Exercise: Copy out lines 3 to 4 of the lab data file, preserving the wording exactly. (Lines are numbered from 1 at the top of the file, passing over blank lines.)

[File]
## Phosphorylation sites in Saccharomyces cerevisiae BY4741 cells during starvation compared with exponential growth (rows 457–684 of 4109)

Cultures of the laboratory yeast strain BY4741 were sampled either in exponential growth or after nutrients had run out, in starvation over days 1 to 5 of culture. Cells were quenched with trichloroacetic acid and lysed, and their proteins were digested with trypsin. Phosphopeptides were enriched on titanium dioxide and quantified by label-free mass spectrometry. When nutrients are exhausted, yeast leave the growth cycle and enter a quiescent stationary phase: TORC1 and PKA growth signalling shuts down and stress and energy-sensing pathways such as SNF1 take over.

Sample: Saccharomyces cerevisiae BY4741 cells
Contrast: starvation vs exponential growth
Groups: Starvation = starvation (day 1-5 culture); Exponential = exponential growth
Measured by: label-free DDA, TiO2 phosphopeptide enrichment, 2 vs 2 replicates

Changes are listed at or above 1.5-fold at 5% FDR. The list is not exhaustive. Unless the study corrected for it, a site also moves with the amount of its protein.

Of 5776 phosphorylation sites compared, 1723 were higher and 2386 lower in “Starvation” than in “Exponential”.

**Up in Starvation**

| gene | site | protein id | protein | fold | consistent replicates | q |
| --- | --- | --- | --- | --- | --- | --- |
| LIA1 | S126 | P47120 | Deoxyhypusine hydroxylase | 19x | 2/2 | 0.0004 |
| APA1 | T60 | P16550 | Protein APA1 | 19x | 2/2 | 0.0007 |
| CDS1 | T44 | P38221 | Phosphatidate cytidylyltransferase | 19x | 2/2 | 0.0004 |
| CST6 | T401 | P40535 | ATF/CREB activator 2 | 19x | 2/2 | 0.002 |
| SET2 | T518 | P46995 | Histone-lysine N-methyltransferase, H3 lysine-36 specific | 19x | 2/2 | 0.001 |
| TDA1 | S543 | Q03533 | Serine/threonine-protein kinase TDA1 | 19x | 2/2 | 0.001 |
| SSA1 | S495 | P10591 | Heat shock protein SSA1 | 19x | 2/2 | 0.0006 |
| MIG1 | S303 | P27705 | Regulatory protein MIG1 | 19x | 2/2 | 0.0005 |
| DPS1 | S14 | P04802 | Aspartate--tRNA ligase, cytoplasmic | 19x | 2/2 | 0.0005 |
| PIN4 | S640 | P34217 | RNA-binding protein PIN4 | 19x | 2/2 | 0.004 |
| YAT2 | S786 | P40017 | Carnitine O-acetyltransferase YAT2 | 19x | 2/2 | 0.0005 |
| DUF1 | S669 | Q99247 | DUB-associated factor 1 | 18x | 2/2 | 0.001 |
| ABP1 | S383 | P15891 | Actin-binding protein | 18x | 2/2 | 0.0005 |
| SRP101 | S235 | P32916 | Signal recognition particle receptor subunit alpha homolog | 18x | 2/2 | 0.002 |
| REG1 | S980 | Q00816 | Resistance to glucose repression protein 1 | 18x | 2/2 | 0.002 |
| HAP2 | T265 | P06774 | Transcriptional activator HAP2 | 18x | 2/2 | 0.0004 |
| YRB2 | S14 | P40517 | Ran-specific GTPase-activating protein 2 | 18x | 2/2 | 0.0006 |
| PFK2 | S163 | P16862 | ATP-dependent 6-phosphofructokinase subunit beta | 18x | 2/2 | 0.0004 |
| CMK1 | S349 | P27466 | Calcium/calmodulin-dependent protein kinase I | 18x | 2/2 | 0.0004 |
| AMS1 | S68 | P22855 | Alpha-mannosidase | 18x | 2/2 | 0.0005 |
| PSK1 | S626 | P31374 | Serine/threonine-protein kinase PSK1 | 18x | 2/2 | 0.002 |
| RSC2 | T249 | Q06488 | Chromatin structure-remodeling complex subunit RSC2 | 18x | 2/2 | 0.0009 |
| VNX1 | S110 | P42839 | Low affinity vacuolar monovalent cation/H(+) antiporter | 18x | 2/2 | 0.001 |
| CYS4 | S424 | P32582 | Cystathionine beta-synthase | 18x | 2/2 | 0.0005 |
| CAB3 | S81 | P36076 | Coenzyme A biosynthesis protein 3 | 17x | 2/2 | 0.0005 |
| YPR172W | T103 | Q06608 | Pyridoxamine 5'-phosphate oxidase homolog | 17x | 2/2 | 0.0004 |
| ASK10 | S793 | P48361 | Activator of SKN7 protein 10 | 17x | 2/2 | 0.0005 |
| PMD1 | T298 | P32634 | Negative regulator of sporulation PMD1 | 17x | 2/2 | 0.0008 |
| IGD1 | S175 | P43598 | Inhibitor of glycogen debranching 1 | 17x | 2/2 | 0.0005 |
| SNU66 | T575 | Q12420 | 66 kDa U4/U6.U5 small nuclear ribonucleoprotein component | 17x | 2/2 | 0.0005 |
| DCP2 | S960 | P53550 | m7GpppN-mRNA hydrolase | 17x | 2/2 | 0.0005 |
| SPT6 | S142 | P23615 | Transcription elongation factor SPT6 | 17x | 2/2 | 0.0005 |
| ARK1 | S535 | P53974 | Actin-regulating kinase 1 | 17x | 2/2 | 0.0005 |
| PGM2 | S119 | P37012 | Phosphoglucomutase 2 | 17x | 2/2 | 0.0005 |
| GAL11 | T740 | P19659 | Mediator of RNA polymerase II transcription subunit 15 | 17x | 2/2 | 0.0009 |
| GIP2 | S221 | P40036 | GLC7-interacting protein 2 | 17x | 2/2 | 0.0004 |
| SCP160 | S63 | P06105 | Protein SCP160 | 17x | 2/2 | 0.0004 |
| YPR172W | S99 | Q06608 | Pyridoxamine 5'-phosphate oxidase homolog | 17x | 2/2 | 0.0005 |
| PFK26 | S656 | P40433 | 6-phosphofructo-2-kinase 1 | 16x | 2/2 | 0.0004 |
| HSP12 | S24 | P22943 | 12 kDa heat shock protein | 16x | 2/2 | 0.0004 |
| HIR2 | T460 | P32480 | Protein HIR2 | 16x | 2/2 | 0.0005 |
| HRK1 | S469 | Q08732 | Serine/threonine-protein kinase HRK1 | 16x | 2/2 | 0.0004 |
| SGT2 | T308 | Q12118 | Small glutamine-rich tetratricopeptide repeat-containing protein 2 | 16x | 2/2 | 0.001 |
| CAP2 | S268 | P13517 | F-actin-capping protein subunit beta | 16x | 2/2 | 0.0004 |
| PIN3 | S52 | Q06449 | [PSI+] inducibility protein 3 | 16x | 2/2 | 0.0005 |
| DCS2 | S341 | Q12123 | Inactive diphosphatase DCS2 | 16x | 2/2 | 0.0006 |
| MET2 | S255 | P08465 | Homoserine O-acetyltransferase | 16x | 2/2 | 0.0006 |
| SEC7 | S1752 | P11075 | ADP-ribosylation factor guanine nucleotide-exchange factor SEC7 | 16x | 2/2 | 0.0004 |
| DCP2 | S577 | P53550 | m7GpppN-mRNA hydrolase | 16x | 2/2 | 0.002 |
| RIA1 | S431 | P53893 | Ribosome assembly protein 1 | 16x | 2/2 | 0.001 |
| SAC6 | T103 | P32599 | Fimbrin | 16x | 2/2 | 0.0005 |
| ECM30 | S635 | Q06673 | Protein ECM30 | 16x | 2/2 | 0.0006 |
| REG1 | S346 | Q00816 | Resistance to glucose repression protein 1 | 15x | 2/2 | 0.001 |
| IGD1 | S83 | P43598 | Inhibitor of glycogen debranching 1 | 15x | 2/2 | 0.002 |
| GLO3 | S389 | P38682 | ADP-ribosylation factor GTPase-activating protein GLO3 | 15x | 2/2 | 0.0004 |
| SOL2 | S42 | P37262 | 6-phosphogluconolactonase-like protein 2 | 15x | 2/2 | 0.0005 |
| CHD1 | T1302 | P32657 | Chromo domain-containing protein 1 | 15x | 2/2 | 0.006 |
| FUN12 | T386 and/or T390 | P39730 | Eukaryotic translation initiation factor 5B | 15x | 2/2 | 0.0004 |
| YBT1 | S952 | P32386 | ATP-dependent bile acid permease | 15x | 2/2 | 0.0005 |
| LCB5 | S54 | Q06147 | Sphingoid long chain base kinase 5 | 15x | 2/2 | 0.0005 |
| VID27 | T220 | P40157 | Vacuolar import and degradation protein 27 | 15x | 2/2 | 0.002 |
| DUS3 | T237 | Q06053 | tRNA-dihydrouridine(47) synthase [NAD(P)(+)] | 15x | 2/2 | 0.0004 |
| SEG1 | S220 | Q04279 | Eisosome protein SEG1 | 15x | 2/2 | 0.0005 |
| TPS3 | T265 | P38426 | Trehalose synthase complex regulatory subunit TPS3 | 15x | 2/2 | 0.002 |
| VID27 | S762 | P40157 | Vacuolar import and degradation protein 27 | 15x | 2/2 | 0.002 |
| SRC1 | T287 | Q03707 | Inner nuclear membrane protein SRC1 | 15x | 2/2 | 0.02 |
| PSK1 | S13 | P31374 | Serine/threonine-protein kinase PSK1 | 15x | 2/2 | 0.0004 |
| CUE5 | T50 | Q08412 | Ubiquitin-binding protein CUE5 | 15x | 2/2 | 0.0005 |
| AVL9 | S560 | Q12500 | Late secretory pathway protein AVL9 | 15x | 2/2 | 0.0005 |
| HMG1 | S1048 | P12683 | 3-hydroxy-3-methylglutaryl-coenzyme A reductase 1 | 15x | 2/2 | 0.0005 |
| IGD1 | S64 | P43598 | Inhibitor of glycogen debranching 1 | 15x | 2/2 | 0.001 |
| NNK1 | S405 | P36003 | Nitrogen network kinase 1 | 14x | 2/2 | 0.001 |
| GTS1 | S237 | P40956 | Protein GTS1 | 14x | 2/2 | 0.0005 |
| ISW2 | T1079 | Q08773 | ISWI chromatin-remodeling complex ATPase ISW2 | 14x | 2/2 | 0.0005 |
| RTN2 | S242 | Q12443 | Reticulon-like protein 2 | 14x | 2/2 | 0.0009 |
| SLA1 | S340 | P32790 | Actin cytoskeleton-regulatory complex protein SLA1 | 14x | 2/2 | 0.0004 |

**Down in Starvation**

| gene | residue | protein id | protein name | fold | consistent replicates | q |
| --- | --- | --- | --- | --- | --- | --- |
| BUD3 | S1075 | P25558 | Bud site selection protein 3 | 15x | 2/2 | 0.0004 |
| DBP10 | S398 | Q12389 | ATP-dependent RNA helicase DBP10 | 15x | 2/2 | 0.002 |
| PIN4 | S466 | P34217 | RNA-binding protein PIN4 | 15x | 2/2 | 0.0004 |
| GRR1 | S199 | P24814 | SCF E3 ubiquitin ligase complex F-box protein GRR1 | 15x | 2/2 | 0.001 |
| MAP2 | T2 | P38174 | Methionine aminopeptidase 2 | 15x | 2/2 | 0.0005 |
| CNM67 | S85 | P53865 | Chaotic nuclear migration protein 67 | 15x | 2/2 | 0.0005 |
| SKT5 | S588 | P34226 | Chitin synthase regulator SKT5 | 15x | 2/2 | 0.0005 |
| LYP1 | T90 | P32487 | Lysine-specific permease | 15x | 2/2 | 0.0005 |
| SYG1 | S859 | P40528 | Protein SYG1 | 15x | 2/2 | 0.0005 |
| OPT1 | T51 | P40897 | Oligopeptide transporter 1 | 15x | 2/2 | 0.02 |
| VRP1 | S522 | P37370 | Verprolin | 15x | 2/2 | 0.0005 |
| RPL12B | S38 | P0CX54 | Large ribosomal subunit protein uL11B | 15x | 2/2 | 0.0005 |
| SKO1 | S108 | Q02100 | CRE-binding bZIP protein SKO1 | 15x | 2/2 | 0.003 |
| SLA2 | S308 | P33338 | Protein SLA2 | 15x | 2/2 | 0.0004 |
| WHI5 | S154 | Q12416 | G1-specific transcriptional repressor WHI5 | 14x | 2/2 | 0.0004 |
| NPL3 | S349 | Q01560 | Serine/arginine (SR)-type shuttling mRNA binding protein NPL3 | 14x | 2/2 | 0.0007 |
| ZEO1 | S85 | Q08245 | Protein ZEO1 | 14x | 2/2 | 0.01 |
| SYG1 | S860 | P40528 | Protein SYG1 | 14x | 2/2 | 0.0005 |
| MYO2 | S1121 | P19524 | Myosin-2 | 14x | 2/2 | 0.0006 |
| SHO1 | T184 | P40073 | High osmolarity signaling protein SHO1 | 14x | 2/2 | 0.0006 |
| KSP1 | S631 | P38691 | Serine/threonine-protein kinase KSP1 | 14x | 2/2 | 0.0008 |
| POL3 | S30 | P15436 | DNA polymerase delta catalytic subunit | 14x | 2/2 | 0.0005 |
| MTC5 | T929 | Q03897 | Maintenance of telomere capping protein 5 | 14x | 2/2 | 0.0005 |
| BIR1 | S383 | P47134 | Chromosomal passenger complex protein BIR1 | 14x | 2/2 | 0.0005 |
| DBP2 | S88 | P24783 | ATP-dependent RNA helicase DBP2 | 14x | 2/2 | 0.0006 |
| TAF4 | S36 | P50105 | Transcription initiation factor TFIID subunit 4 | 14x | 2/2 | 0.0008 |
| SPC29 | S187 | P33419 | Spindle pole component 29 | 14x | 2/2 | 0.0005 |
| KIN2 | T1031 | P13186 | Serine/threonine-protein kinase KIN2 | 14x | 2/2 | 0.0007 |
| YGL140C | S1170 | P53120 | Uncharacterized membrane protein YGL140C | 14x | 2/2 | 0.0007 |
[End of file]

Sample: Saccharomyces cerevisiae BY4741 cells
Contrast: starvation vs exponential growth